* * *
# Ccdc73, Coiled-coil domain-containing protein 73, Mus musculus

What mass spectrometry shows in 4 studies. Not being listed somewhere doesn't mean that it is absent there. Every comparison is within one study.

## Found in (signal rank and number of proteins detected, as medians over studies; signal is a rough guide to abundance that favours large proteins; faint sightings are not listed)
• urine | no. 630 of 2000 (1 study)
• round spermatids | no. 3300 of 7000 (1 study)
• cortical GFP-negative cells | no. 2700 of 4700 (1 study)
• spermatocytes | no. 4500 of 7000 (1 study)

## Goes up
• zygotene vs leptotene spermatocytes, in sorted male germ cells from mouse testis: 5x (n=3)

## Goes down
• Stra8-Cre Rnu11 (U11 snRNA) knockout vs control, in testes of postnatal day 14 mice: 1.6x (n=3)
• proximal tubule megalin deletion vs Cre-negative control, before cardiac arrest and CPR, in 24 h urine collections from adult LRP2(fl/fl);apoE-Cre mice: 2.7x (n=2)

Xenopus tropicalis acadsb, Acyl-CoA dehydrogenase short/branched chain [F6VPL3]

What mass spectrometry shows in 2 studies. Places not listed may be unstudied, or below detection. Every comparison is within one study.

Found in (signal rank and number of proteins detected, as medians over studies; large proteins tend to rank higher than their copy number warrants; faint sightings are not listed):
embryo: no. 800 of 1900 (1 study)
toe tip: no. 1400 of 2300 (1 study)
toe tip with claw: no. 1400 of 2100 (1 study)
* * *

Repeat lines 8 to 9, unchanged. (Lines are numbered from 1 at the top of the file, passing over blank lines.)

## Goes up
• zygotene vs leptotene spermatocytes, in sorted male germ cells from mouse testis: 5x (n=3)